Activision Blizzard’s back-to-office plans have prompted another labor dispute. The Communications Workers of America (CWA) union has filed an unfair labor practice charge with the National Labor Relations Board (NLRB) against Activision for allegedly illegally firing two quality assurance testers who objected to the hybrid plan. which required them to be in the office three days a week on April 10. Management allegedly fired the couple for using “strong language” in their protest, the CWA said, but Union Secretary- Treasurer Sara Steffens described the move as “retaliation” against staff who joined co-workers in protected labor activity.
Many employees reject the office’s strategy, the CWA claims. They are reportedly worried that ending pure remote work will raise the cost of living and force some employees out of their jobs. The NLRB apparently protected the use of violent language until 2020, when the government lifted standards for firing people for their statements.
In a statement to Engadget, an Activision spokesperson did not respond to the back-to-office effort and maintained that it fired the testers for violating the company’s language policy. The game’s publisher insists that the CWA “encourages this type of behavior.” We asked the NLRB for comment.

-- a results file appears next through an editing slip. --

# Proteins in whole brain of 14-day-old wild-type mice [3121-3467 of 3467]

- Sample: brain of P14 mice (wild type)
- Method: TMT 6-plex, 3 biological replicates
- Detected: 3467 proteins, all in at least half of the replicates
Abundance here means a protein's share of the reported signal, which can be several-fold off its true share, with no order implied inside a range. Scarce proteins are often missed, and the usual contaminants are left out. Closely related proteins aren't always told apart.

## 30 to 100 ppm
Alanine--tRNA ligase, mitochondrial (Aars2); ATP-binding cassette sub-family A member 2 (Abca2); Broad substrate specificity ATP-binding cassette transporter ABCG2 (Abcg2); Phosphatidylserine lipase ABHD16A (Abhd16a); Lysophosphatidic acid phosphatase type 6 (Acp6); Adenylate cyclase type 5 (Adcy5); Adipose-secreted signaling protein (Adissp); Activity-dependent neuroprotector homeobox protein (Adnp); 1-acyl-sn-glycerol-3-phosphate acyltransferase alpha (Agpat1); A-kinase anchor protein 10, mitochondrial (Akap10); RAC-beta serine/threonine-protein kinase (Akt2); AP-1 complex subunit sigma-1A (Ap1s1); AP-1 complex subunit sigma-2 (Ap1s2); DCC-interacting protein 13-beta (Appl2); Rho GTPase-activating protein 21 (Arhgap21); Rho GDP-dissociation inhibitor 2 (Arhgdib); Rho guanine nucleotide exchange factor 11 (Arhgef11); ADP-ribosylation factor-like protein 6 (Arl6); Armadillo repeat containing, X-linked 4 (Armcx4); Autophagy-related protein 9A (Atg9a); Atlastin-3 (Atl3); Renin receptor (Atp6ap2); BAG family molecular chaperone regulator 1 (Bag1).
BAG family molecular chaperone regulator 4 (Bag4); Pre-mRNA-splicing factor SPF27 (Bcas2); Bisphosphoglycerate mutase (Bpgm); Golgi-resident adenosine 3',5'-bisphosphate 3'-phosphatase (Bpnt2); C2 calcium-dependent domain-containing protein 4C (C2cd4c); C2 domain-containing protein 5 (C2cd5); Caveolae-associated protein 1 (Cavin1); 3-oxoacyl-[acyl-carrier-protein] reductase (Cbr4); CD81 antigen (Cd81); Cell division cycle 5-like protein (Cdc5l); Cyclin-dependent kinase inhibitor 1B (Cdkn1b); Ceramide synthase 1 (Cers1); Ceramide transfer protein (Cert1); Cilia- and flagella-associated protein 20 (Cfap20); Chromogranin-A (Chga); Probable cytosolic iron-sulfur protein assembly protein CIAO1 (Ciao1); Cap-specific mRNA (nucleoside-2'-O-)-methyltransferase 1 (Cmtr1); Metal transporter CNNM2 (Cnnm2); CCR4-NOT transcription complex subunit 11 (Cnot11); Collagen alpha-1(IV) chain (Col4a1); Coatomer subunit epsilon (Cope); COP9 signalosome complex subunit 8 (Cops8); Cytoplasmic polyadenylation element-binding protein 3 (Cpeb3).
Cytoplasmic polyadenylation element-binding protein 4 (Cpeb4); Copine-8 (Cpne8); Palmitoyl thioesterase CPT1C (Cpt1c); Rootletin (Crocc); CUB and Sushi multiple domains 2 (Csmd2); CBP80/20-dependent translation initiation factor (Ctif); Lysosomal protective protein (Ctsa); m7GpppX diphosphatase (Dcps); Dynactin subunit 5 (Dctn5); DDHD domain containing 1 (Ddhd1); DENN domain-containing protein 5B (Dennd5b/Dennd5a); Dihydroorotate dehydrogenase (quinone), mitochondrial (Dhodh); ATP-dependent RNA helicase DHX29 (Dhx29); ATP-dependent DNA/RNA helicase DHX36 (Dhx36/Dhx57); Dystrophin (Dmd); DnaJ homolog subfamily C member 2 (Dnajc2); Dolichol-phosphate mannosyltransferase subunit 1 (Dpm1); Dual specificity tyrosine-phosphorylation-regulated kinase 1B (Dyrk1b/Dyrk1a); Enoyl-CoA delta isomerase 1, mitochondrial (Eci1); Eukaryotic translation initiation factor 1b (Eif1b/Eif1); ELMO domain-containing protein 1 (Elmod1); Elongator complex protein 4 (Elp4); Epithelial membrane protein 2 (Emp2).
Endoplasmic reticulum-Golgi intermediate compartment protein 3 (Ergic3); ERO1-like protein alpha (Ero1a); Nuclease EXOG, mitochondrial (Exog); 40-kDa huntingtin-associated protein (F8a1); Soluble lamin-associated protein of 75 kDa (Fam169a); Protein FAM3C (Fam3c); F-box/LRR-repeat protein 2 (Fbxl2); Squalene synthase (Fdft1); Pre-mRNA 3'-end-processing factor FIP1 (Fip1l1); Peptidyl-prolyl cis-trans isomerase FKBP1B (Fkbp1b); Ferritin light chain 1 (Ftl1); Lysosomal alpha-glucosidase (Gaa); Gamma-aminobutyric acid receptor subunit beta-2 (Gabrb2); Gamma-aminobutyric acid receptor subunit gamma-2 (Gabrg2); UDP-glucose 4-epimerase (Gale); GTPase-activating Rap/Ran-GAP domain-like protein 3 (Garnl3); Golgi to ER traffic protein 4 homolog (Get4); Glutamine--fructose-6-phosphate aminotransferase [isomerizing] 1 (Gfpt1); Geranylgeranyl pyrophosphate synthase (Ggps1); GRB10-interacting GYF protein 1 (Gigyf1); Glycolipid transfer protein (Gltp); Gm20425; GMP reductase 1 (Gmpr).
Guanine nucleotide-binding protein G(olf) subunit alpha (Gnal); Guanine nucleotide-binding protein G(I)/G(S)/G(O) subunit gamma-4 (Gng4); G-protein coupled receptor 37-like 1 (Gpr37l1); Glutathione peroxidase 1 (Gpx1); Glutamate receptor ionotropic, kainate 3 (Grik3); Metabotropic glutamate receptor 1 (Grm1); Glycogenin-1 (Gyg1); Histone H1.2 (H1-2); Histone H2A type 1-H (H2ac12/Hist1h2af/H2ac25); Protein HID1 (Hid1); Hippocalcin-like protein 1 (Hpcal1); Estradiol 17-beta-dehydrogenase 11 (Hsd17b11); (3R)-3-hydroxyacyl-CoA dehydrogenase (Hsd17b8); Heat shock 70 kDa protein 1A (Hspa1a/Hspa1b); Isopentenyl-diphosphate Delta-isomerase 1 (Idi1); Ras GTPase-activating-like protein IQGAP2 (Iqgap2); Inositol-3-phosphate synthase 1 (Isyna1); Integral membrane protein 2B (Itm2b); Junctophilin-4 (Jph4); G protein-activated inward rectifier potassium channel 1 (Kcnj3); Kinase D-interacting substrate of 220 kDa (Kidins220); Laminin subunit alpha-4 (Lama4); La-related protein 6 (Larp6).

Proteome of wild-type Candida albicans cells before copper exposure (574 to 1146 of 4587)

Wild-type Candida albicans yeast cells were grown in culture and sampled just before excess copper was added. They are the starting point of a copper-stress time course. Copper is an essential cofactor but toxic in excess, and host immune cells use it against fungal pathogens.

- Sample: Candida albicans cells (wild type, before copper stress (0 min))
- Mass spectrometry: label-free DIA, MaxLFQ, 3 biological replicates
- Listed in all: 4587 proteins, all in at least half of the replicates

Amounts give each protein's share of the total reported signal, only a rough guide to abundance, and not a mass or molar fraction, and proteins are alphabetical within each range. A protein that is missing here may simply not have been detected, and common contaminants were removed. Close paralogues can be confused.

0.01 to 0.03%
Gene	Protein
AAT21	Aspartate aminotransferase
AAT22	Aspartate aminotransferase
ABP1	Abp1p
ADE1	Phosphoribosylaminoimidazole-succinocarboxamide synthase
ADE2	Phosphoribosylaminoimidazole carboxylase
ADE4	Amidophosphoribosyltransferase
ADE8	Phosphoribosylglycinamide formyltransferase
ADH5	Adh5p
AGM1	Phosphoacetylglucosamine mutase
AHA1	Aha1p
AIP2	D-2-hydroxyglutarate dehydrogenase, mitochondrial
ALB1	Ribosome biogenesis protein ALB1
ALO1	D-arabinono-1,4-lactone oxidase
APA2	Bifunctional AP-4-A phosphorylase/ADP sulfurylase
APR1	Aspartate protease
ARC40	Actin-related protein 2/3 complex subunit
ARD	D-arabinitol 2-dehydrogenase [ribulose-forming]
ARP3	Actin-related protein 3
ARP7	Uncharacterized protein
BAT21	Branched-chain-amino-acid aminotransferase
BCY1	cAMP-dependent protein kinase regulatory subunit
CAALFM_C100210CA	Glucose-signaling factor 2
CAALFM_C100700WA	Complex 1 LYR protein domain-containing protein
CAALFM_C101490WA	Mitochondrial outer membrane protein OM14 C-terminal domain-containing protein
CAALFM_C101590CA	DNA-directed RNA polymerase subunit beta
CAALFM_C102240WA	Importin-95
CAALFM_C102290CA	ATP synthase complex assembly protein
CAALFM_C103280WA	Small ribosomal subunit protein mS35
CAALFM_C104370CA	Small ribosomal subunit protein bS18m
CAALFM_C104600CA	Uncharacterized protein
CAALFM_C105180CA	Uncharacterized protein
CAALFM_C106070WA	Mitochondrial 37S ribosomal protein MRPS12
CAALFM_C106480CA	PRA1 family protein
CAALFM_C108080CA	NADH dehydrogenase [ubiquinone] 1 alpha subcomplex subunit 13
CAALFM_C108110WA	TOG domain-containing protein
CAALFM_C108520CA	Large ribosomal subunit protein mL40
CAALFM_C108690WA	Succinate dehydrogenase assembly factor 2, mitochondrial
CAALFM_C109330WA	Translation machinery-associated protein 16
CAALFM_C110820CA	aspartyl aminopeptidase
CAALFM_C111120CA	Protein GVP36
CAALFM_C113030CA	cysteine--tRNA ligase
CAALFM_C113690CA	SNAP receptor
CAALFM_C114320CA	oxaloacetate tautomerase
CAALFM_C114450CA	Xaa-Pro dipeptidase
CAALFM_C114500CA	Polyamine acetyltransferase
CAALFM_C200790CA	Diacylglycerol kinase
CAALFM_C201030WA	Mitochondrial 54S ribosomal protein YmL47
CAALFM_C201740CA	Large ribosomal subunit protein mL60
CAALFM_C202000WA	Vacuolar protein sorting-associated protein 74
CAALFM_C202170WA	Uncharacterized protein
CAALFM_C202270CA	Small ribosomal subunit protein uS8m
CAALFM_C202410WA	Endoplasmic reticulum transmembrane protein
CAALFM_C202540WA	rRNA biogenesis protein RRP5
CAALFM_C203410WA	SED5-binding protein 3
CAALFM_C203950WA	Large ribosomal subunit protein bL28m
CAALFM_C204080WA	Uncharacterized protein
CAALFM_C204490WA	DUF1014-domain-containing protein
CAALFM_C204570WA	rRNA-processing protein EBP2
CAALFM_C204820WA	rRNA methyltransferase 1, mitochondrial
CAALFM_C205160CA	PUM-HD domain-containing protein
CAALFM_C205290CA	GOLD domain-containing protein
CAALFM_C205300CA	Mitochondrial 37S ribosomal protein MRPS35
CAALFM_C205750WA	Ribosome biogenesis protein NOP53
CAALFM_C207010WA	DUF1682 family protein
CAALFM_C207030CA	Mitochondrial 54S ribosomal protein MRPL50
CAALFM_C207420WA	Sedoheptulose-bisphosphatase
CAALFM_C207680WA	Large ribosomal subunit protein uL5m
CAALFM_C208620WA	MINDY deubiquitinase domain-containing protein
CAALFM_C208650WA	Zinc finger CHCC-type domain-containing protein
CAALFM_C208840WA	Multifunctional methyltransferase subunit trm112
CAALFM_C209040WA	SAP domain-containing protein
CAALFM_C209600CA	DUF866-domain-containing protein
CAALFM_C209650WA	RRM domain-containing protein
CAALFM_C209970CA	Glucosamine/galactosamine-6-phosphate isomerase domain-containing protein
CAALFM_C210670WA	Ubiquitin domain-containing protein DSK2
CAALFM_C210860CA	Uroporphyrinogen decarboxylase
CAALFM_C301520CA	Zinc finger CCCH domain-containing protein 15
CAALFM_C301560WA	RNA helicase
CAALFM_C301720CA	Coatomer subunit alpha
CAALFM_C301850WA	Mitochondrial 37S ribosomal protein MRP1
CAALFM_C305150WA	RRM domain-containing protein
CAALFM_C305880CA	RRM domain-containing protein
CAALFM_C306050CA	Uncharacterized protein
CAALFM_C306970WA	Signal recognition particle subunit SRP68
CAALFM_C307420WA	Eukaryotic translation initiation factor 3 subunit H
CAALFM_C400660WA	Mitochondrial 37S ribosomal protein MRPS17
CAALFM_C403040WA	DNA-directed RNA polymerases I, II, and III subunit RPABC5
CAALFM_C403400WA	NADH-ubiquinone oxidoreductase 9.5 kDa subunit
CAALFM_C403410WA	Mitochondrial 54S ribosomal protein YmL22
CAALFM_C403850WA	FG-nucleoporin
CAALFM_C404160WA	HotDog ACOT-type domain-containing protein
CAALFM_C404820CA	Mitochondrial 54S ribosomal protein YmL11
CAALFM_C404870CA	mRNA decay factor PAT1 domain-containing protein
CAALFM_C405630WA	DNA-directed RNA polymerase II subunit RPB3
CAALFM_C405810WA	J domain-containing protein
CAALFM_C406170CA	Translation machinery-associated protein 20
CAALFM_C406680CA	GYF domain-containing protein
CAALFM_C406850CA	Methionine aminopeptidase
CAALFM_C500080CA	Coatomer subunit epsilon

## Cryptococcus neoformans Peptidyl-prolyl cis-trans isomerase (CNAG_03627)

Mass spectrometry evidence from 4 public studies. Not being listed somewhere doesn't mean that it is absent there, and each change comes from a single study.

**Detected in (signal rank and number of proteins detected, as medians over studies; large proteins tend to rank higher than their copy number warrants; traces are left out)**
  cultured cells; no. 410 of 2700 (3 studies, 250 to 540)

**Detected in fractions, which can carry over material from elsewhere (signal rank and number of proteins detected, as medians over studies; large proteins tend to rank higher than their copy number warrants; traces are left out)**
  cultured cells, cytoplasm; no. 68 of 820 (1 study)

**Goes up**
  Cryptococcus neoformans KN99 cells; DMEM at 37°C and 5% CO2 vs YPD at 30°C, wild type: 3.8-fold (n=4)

There is no guarantee that the payment will be successful. However, this comes after the successes for CWA’s fight against Activision. In May, the NLRB ruled there was merit to claims the company illegally threatened employees and suppressed social media posts. In October, the board learned that Activision was withholding raises from Raven Software testers because of their union efforts. An in-progress charge alleges that the company surveilled protesters and cut off chat channels used to discuss labor issues. Activision has always denied these allegations, arguing that it respects the law and internal policy.
Regardless of the validity of the claims, the pressure has led to changes for some employees. Activision converted all of its contract and part-time testers to full-time status in July, giving them better pay and benefits. Other teams also managed to unite.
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